A review of the processes by which school psychologists and counsellors can use taxonomies to evaluate health-related apps

Marko Ostojic, Jasmine Chung, Michael DiMattia, Brett Furlonger, Margherita Busacca, Philip Chittleborough

    Research output: Contribution to journalArticleResearchpeer-review

    3 Citations (Scopus)


    School students are increasingly using apps for health-related purposes, either on their own or when recommended by psychologists or counsellors, as apps offer a way to assist students to change their behaviour. However, there is a growing need for psychologists and counsellors to be able to evaluate the quality and usefulness of such apps to effect behaviour change. This study was therefore undertaken to identify methods by which school psychologists and counsellors could evaluate health-related apps for clinical use or research purposes. After examining 15 studies of apps that met the inclusion criteria, it was clear that researchers used a number of taxonomies to evaluate the apps. There were seven taxonomies identified, of which five were generalisable to all health conditions, with the behaviour change technique (BCT) taxonomy being the most comprehensive, containing 13 key behaviour strategies. Despite the utility of the taxonomies to identify the amount of behaviour change content within the apps, it was difficult to determine how the behaviour change strategies were measured, thus reducing the ability to predict app effectiveness. Approaches to improving methods by which apps can be developed and evaluated are proposed.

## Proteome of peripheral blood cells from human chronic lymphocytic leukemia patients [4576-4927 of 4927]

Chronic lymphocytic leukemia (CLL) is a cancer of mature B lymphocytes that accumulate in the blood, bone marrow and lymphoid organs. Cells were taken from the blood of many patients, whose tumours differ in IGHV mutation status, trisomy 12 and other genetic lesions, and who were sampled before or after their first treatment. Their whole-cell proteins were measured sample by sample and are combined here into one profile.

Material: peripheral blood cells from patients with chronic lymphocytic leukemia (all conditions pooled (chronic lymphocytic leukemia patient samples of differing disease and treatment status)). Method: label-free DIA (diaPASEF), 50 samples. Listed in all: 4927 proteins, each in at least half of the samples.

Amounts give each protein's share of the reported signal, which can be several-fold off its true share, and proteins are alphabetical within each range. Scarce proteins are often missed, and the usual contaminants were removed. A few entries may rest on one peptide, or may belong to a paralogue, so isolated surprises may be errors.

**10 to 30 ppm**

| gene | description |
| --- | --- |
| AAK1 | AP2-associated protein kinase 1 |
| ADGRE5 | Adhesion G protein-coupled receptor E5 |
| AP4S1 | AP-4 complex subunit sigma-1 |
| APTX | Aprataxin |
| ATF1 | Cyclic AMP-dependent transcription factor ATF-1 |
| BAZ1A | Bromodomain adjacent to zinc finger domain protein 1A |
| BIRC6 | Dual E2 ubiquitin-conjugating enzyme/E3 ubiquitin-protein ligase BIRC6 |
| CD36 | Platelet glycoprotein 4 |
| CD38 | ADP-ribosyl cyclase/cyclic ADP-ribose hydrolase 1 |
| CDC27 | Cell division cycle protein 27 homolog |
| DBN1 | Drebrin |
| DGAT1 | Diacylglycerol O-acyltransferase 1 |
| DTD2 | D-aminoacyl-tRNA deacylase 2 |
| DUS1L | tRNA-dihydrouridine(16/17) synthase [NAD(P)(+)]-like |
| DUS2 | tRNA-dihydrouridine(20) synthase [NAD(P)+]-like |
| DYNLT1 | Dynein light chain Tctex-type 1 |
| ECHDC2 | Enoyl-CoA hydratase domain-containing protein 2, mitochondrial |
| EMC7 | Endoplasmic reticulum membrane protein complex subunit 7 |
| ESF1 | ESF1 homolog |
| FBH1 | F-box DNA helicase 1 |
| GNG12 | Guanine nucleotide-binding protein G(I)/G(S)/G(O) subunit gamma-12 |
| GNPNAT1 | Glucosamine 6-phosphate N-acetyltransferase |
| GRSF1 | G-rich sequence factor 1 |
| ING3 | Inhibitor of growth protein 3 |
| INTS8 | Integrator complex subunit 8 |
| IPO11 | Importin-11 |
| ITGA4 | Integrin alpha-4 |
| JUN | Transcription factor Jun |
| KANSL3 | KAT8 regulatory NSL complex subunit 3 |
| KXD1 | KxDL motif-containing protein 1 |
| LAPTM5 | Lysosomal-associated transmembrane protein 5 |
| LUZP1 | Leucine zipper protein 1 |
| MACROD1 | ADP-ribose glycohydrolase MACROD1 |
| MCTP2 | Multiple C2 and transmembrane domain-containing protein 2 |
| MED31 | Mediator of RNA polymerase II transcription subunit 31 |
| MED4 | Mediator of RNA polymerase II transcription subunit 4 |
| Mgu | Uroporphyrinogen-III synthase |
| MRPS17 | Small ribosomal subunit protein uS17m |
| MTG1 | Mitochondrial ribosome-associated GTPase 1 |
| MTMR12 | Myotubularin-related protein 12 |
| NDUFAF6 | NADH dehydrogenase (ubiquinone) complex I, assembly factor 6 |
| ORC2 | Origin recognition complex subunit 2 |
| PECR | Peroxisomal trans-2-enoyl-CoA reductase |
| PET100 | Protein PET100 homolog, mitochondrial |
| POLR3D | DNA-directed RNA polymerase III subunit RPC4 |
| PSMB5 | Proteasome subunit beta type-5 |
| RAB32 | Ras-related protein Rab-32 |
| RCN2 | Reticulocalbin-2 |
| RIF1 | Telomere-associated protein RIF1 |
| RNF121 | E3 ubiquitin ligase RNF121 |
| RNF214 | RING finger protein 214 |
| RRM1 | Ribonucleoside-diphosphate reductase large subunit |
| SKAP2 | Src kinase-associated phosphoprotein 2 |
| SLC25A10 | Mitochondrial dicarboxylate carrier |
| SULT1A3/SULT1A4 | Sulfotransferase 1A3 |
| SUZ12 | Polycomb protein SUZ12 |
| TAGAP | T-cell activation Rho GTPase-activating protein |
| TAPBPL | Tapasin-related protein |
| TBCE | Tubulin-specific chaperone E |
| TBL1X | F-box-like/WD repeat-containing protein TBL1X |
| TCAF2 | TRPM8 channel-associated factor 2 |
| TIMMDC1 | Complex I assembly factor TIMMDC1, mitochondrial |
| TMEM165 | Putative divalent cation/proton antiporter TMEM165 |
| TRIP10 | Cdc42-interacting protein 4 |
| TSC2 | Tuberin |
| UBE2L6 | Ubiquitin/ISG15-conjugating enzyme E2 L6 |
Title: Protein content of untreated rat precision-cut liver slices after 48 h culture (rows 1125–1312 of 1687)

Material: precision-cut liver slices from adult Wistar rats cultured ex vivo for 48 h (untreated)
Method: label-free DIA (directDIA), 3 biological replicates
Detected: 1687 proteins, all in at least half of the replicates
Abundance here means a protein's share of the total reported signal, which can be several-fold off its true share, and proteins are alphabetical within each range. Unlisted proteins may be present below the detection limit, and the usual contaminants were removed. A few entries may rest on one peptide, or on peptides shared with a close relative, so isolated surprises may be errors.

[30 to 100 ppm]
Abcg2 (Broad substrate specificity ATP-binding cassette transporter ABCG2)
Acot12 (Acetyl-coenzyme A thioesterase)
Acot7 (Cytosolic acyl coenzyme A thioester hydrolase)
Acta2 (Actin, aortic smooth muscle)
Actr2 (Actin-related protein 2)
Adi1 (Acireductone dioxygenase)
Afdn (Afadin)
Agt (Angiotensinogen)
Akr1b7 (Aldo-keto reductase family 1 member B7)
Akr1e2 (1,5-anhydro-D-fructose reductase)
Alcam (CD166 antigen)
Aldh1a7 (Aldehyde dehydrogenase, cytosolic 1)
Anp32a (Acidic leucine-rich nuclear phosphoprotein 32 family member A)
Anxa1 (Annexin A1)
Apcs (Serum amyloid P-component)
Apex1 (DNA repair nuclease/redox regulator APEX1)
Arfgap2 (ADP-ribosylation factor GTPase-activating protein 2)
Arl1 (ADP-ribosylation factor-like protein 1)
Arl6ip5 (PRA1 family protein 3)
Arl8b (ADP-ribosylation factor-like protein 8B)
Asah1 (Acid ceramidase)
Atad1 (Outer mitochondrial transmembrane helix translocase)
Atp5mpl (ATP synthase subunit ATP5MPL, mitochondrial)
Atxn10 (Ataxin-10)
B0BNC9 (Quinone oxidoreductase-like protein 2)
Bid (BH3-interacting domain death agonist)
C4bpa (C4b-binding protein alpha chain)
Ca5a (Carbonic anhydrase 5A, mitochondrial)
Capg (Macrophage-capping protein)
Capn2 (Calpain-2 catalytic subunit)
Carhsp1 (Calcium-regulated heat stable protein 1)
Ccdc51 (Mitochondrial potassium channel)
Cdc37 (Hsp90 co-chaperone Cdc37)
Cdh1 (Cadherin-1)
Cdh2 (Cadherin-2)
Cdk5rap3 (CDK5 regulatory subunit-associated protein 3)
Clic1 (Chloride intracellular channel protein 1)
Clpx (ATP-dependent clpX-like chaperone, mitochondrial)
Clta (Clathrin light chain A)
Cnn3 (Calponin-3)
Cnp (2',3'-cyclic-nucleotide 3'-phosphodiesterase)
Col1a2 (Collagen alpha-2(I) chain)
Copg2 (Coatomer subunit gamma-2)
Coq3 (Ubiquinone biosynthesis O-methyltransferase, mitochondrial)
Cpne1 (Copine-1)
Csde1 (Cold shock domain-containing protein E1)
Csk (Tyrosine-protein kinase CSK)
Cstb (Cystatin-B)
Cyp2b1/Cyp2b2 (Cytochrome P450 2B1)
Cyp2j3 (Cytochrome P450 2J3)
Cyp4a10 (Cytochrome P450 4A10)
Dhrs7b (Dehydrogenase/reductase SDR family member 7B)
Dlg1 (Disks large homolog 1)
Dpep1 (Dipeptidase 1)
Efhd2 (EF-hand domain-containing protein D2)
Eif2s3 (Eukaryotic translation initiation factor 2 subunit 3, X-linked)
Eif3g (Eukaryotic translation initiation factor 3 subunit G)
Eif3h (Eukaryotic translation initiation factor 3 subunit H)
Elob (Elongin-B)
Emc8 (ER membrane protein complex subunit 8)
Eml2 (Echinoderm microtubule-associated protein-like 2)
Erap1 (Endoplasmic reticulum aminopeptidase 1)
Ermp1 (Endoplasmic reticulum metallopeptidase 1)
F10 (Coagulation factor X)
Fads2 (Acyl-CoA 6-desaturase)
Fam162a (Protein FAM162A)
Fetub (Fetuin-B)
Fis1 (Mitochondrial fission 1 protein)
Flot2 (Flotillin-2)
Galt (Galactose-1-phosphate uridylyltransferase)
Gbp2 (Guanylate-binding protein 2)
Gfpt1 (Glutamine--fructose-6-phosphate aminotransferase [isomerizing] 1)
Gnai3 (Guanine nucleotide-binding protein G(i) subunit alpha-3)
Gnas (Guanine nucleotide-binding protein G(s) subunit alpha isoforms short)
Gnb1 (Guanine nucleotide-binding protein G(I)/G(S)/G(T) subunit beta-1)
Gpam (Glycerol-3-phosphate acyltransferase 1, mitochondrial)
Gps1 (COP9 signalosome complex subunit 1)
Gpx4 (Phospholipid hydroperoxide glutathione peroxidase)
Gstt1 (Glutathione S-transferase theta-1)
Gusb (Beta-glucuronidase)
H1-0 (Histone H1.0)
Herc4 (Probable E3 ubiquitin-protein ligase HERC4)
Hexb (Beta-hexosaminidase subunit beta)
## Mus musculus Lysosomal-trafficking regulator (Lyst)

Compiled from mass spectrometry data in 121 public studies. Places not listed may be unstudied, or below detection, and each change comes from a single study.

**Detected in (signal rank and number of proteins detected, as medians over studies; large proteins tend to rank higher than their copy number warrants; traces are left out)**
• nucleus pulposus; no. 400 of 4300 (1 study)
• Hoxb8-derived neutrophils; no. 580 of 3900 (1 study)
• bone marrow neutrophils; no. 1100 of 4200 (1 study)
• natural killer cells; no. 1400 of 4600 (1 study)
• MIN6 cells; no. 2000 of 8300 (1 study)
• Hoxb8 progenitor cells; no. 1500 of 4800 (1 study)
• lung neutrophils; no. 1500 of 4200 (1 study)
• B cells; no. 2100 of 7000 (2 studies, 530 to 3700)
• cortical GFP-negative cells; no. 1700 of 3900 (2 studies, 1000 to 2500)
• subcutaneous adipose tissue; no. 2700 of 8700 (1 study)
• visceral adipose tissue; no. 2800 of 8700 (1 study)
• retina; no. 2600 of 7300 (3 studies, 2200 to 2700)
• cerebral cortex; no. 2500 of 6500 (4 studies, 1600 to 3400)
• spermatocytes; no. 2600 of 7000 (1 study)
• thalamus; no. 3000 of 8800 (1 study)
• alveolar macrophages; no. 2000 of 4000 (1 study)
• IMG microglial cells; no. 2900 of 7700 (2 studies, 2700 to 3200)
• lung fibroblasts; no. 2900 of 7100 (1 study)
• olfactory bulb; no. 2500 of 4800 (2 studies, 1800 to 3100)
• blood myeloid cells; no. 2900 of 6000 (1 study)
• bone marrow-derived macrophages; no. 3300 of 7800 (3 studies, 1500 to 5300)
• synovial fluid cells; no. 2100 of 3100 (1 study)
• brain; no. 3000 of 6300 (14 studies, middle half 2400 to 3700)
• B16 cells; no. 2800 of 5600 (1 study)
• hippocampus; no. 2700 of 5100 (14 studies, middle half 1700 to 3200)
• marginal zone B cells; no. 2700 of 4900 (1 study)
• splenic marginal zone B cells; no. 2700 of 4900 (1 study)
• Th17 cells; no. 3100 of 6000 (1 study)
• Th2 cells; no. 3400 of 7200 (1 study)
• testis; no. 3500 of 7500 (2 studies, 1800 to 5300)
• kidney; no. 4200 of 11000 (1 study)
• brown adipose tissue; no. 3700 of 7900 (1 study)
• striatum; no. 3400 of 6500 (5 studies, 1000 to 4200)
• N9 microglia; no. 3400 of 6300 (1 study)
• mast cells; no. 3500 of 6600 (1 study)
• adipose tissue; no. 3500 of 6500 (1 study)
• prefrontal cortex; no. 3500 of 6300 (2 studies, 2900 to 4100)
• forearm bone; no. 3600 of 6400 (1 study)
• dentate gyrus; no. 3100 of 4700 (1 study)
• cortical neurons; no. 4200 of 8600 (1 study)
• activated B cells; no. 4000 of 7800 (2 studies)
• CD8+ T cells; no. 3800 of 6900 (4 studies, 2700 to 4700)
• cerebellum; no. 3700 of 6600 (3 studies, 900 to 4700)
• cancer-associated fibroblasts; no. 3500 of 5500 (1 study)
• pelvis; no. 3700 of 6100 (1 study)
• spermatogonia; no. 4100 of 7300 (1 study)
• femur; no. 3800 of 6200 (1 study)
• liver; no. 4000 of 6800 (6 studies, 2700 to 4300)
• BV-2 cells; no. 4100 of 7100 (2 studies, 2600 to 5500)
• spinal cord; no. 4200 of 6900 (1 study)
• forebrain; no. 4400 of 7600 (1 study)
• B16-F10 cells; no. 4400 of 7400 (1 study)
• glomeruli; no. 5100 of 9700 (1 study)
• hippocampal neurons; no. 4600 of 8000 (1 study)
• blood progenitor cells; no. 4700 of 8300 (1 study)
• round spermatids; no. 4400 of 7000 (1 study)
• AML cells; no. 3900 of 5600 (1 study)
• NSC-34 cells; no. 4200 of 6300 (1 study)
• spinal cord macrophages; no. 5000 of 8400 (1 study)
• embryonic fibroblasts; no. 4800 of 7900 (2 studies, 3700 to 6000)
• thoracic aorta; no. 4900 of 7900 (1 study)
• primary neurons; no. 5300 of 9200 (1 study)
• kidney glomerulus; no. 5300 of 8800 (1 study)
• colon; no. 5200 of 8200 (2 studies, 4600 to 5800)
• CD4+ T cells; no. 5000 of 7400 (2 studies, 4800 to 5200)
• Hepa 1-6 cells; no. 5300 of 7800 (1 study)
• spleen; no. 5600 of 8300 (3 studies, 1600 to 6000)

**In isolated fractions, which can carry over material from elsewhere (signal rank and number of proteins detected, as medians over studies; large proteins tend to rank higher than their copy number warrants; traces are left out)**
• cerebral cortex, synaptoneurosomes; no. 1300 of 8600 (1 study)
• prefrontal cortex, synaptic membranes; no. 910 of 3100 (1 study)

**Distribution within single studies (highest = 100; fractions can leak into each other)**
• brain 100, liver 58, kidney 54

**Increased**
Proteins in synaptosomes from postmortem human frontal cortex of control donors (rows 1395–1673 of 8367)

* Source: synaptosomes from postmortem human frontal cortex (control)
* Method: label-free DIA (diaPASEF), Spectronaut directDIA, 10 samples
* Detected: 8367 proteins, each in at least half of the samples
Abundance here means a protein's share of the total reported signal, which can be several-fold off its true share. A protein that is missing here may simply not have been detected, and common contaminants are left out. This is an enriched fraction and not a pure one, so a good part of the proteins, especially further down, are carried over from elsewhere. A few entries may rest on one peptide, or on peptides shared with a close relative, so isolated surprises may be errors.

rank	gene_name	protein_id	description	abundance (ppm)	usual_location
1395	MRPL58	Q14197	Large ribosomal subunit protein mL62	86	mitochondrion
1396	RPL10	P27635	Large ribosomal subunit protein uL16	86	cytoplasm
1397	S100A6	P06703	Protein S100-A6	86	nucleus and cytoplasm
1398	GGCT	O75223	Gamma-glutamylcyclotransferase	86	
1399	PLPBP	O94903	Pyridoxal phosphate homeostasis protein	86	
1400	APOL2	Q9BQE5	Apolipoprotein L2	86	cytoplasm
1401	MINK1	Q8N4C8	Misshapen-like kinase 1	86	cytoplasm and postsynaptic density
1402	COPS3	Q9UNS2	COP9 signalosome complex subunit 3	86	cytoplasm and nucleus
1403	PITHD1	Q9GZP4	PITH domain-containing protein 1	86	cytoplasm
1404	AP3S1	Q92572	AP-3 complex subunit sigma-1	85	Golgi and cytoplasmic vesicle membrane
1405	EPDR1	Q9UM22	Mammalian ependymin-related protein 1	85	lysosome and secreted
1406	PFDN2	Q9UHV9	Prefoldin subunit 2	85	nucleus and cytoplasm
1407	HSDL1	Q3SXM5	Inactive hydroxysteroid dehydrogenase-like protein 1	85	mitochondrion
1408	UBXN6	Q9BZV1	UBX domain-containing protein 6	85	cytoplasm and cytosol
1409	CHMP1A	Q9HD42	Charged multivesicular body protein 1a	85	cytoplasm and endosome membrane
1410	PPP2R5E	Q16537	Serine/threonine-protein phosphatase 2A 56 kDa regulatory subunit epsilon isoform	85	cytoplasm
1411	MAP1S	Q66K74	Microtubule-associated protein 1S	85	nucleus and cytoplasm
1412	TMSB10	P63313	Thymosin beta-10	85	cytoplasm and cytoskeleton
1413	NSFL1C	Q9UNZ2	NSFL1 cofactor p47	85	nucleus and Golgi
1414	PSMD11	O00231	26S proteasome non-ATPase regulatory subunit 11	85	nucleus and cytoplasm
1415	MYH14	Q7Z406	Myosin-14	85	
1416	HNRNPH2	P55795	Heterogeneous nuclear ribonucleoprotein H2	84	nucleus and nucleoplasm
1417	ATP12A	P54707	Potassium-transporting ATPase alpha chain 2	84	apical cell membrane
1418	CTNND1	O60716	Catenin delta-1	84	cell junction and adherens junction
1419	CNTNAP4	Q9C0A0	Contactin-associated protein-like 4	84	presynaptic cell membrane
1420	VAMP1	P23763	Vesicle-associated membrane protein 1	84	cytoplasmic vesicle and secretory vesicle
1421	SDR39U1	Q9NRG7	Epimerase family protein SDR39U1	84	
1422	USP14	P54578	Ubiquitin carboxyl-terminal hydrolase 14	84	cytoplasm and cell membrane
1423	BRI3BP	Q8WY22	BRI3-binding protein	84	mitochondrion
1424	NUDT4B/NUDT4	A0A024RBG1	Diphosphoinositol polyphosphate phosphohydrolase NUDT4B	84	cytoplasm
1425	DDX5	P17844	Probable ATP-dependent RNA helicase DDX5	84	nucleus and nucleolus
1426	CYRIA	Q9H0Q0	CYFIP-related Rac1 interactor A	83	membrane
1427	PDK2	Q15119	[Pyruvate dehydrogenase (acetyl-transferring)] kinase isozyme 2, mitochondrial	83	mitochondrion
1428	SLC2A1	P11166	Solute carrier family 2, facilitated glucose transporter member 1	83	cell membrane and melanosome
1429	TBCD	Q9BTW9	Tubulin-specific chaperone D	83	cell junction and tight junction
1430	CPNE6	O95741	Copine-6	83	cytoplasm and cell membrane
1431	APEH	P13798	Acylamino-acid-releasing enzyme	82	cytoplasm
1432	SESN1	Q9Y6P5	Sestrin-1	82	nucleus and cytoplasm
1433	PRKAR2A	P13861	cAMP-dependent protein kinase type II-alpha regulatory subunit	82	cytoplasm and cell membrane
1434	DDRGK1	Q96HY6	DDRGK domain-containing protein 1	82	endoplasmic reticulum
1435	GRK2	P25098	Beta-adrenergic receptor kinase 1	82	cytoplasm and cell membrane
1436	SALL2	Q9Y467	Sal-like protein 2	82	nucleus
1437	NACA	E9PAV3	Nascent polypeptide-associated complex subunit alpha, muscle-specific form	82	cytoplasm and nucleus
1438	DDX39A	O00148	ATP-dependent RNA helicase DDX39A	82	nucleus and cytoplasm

Original languageEnglish
    Pages (from-to)212-233
    Number of pages22
    JournalJournal of Psychologists and Counsellors in Schools
    Issue number2
    Publication statusPublished - Dec 2018


    • apps
    • content-analysis
    • counselling
    • evaluation
    • school
    • students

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